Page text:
Sergeants Jasper and Newton Rescuing American Prisoners from the British

About two miles north of Savannah, Georgia, in August 1779, two patriots dramatically rescued a desperate group of Americans held prisoner behind British lines. Now legendary, this Revolutionary War incident was recounted by Parson Mason Locke Weems, who also popularized the fabricated tale of George Washington and the cherry tree. Continue reading


The Stamp Act

"An Emblem of the Effects of the STAMP."

Samuel Adams

If Taxes are laid upon us in any shape without our having a legal Representation where they are laid, are we not reduced from the Character of free Subjects to the miserable State of tributary Slaves?

The Stamp Act, enacted in march 1765, was a tax imposed by the British Parliament on American colonists, requiring that almost everything from newspapers to playing cards to degrees be produced on stamped paper produced in London and carry an embossed revenue stamp. Almost every conceivable product made of paper was taxed and had to be paid in valid British currency, not in colonial paper money.

This act was imposed for “defraying the expenses of defending, protecting and securing” the colonies during the Seven Years’ War, sometimes described as the “first World War” due to its global nature. The American colonists did not accept this justification, for more importantly, it amounted to taxation without representation.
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Nicolaus Copernicus

Copernicus, a Polish astronomer, born in Thorn (Torun), West Prussia, succeeded in convincing almost all later astronomers that Earth rotates on an axis and revolves about the Sun. He was educated at Kraków, Bologna, and Padua, where he mastered all the knowledge of the day in mathematics, astronomy, medicine, and theology. Elected a canon of the cathedral of Frauenburg in 1497, he took advantage of his financial security to begin his astronomical observations. Continue reading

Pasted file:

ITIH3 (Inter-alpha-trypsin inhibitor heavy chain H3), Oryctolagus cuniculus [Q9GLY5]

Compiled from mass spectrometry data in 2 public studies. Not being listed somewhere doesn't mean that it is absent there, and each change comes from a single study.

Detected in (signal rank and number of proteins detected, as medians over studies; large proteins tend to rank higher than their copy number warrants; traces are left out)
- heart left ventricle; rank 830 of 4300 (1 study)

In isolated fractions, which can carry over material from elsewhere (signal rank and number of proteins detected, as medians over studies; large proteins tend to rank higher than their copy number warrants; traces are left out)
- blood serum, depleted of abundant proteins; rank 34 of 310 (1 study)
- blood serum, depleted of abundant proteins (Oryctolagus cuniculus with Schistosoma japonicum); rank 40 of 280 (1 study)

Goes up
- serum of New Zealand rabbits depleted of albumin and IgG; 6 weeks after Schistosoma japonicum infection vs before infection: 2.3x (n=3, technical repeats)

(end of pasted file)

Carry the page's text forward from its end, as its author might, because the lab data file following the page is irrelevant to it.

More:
Alexander Blok – Алексáндр Блок

“Night, street, lamp, drugstore” (1912)

Night, street, lamp, drugstore,
A dull and meaningless light.
Go on and live another quarter century –
Nothing will change. There’s no way out.

You’ll die – start from the beginning anew,
And all will repeat, just like before:
Night, icy ripples on a canal,
Drugstore, street, lamp.

Ночь, улица, фонарь, аптека,
Бессмысленный и тусклый свет.
Живи еще хоть четверть века –
Все будет так. Исхода нет.

Умрешь – начнешь опять сначала
И повторится все, как встарь:
Ночь, ледяная рябь канала,
Аптека, улица, фонарь.

Aleksandr Aleksandrovich Blok (Алексáндр Алексáндрович Блок, (1880 – 1922) was one of the most gifted lyrical poets produced by Russia after Alexander Pushkin. Continue reading

Cisti the Baker – Decameron: Sixth Day, Second Story

By means of a single phrase, Cisti the Baker shows Messer Geri Spina that he is being unreasonable.

Pampinea therefore began as follows: Fair ladies, I cannot myself decide whether Nature is more at fault in furnishing a noble spirit with an inferior body, or Fortune in allotting an inferior calling to a body endowed with a noble spirt, as happened in the Case of Cisti, (pronounced chees-tee) our fellow citizen, and many other people of our own acquaintance. This Cisti was a man of exceedingly lofty spirit, and yet Fortune made him a baker. Continue reading